WASHINGTON, May 27, 2015 — Can Dr. Ben Carson‘s SRLC straw poll victory in Oklahoma lead to a GOP presidential nomination? That question must be on the minds of many Carson supporters. According to Breitbart, Carson pulled off a stunning victory in Oklahoma City when he swept the Southern Republican Leadership Conference (SRLC) straw poll.
Just a few months ago, pundits on both sides of the political aisle assumed that the newcomer to presidential politics would be a minor player in the GOP nomination sweepstakes. Not any longer.
Carson outdistanced Sen. Ted Cruz, who many conservatives still consider a formable Tea Party presidential candidate, with 24.4 percent of the vote to Cruz’s 16.6 percent. Wisconsin Gov. Scott Walker came in second with 20.5 percent of the vote.
For many, this type of win may seem just a blip in what will be a nearly year-long campaign slugfest. Yet the Carson victory may actually showcase an underlying feeling of distrust that many conservatives have of all things that smack of Washington.
A case in point is the latest Quinnipiac University poll released on Thursday. It has retired neurosurgeon Carson tied at 10 percent along with Walker, and former governors Mike Huckabee of Arkansas and Jeb Bush of Florida, according to CNN. Florida Sen. Marco Rubio, the only Washington insider, rounded out the top five who received 10 percent in the national poll.
This is especially interesting for Carson, since by comparison he had only received 3 percent in national polls when he officially announced his candidacy for president in early May.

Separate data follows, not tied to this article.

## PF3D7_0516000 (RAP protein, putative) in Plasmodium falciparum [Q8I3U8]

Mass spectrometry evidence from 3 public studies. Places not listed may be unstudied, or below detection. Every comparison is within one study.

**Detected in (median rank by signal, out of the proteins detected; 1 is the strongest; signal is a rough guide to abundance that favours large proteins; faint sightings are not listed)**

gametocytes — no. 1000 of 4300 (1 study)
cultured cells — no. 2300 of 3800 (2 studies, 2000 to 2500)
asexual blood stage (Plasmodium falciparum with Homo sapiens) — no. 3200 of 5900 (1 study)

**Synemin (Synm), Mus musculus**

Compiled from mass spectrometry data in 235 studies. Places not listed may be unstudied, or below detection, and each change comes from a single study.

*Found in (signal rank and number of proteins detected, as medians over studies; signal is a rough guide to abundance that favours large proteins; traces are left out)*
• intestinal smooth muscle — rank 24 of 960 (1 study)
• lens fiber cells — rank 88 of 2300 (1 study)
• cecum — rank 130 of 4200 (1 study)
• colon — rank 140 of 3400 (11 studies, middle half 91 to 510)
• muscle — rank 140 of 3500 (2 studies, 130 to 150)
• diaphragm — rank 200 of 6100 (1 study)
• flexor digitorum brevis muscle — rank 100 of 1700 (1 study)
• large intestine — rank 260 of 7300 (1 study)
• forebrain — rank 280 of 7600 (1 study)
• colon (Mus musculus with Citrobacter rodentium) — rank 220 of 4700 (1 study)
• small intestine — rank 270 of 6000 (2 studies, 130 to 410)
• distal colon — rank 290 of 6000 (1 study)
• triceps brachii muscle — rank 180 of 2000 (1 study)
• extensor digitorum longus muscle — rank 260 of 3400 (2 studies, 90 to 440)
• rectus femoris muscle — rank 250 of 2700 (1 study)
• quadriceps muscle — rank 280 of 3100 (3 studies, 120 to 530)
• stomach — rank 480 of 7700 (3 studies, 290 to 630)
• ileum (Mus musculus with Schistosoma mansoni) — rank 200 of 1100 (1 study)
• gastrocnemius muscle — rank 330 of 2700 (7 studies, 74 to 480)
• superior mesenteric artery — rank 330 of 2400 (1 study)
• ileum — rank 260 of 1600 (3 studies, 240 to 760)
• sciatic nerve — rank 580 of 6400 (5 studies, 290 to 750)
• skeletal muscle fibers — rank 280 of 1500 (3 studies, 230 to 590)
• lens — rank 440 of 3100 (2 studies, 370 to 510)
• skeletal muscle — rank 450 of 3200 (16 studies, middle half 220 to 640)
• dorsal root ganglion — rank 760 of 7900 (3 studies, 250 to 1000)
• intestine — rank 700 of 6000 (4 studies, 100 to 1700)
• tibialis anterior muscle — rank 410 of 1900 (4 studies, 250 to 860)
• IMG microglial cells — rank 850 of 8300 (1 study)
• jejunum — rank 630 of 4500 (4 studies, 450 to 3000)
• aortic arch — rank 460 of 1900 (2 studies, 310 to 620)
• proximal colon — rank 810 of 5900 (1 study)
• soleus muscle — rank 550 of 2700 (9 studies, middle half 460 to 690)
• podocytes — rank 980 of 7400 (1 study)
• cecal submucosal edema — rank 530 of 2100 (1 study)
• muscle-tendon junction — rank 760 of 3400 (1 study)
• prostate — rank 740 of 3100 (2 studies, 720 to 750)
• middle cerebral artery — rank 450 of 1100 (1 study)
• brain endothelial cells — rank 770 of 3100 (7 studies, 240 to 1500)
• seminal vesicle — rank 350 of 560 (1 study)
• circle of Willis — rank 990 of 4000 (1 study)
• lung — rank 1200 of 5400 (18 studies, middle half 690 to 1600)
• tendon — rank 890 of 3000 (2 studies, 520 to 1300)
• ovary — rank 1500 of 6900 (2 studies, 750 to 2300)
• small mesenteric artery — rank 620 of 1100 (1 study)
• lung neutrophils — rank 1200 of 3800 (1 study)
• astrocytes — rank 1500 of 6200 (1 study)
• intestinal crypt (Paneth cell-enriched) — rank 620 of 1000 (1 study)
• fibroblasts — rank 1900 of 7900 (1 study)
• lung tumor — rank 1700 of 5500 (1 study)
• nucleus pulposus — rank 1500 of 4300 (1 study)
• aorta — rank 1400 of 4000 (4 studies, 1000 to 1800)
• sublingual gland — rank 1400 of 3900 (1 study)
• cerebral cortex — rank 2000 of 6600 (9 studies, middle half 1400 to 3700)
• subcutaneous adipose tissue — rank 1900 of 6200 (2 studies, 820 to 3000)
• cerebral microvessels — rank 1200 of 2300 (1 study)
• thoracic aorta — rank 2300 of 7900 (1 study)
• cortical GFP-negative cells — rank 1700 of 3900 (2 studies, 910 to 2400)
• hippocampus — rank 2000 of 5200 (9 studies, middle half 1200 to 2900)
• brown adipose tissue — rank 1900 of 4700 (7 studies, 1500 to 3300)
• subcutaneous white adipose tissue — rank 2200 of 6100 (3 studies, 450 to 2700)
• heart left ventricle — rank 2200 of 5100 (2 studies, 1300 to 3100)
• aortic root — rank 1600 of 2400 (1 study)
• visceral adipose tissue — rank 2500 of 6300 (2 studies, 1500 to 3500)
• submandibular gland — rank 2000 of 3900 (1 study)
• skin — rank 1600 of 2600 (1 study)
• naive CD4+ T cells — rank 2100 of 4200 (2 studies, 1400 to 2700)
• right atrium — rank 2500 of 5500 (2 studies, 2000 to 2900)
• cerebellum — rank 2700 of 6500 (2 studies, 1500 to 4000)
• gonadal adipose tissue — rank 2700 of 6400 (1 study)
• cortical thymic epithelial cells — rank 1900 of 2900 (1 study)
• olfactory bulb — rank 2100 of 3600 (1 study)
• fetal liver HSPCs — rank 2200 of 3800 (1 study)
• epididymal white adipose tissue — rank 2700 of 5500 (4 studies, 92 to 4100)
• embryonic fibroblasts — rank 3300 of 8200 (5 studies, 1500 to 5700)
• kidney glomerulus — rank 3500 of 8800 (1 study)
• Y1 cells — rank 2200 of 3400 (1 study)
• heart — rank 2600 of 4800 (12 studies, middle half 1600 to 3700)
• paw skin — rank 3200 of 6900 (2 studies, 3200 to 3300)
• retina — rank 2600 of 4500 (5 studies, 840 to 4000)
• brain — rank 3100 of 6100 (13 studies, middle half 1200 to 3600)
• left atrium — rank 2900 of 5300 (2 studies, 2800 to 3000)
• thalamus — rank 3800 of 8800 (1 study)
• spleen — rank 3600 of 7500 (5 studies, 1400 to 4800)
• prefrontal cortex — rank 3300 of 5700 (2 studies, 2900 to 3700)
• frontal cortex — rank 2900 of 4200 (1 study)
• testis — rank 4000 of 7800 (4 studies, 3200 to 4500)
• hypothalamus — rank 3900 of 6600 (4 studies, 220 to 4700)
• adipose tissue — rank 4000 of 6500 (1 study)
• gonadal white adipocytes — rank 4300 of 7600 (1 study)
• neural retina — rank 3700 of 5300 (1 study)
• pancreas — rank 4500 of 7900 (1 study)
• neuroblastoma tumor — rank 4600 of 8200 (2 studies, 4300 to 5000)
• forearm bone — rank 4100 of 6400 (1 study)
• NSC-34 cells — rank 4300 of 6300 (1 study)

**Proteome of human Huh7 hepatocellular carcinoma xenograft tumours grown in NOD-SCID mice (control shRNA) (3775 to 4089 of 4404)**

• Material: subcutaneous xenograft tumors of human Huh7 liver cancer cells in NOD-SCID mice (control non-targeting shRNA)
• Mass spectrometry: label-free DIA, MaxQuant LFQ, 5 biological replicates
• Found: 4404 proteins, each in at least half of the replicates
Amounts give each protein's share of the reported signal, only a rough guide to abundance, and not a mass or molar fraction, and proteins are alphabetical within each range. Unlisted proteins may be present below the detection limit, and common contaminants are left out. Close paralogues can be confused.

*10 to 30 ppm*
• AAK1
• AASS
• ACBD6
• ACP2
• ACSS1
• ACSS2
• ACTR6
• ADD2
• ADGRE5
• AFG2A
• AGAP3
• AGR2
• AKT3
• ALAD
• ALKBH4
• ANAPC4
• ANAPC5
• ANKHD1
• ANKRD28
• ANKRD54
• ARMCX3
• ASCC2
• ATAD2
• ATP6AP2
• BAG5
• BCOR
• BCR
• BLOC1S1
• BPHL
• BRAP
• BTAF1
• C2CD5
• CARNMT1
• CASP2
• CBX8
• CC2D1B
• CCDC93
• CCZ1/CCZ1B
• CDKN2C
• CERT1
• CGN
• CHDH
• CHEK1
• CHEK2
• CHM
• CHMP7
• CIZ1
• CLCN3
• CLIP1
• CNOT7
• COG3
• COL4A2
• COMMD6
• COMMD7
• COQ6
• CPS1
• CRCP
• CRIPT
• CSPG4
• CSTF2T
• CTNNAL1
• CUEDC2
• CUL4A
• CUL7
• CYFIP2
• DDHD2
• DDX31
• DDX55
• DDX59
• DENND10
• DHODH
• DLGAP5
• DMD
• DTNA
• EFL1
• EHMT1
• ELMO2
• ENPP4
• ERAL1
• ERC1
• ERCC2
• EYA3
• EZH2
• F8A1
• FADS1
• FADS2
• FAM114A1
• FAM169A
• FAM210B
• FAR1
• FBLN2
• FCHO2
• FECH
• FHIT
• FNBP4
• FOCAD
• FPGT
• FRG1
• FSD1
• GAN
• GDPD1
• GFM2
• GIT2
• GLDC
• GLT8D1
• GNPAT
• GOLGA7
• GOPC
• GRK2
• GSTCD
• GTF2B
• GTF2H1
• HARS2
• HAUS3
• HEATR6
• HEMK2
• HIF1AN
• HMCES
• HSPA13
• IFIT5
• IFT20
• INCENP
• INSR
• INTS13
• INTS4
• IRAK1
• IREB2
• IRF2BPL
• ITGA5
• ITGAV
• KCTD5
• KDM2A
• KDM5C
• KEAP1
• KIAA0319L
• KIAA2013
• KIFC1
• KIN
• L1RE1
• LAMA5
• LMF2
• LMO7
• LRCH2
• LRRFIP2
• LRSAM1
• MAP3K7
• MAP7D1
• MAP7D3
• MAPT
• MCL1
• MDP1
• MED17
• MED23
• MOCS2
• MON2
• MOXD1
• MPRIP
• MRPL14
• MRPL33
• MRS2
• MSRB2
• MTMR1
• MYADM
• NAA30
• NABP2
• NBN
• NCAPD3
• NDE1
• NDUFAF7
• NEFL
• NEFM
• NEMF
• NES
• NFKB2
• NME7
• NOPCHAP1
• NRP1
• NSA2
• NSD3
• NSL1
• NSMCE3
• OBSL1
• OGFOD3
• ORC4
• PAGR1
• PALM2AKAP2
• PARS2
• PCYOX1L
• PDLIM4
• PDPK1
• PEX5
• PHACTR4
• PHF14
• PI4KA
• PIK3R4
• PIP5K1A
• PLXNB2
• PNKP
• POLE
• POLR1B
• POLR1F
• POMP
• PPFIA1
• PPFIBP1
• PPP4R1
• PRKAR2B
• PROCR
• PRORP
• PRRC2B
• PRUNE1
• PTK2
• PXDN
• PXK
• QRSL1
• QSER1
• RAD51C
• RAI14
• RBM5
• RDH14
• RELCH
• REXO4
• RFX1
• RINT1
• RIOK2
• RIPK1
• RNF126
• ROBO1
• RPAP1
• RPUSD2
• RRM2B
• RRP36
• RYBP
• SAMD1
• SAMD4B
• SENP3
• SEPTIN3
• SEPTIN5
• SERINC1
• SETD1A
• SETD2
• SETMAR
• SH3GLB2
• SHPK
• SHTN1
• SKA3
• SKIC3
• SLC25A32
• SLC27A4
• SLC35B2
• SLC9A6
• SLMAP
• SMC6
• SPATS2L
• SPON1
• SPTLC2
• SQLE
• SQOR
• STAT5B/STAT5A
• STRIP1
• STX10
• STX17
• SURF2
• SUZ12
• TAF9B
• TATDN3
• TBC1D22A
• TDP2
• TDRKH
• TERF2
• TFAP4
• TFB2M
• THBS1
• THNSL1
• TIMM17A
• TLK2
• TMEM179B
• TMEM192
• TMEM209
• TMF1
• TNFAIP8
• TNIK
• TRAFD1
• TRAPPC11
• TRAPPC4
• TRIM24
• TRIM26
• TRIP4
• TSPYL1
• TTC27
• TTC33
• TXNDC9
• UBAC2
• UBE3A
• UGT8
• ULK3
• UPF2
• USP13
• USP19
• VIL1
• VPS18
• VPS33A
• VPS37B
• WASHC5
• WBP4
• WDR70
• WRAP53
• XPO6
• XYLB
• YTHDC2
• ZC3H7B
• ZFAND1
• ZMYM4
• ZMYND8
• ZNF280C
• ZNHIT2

Carson, always the humble but resolute supporter of America’s patriotic ideals, thanked his supporters and offered kudos to his fellow republican candidates. “I was absolutely thrilled also to hear many of the views of my fellow GOP candidates who are also running for president. We are blessed with an extraordinarily group of competent, intelligent and capable candidates, that love this nation and very much wish to see it succeed.”
As the republican field becomes even more crowded with the entry of former New York Governor George Pataki and former Pennsylvania Senator Rick Santorum, Carson will have an inside track to the presidential nomination if his polling numbers hold steady.
Of course the make or break number is exactly 10. That is how many GOP candidates will be allowed into the Fox News and CNN presidential debates. If a republican candidate is not ranked in the top ten spots, only CNN is considering a second grouping of GOP candidates who have to meet at least a minimum threshold of 1 percent in national public polling.
As it stands now, CNN says the other five to make it into the top ten polling category are in descending order, Sen. Rand Paul of Kentucky, Sen. Ted Cruz of Texas, real estate mogul Donald Trump, New Jersey Gov. Chris Christie, and either Ohio Gov. John Kasich or businesswoman Carly Fiorina, who are tied at 2 percent each.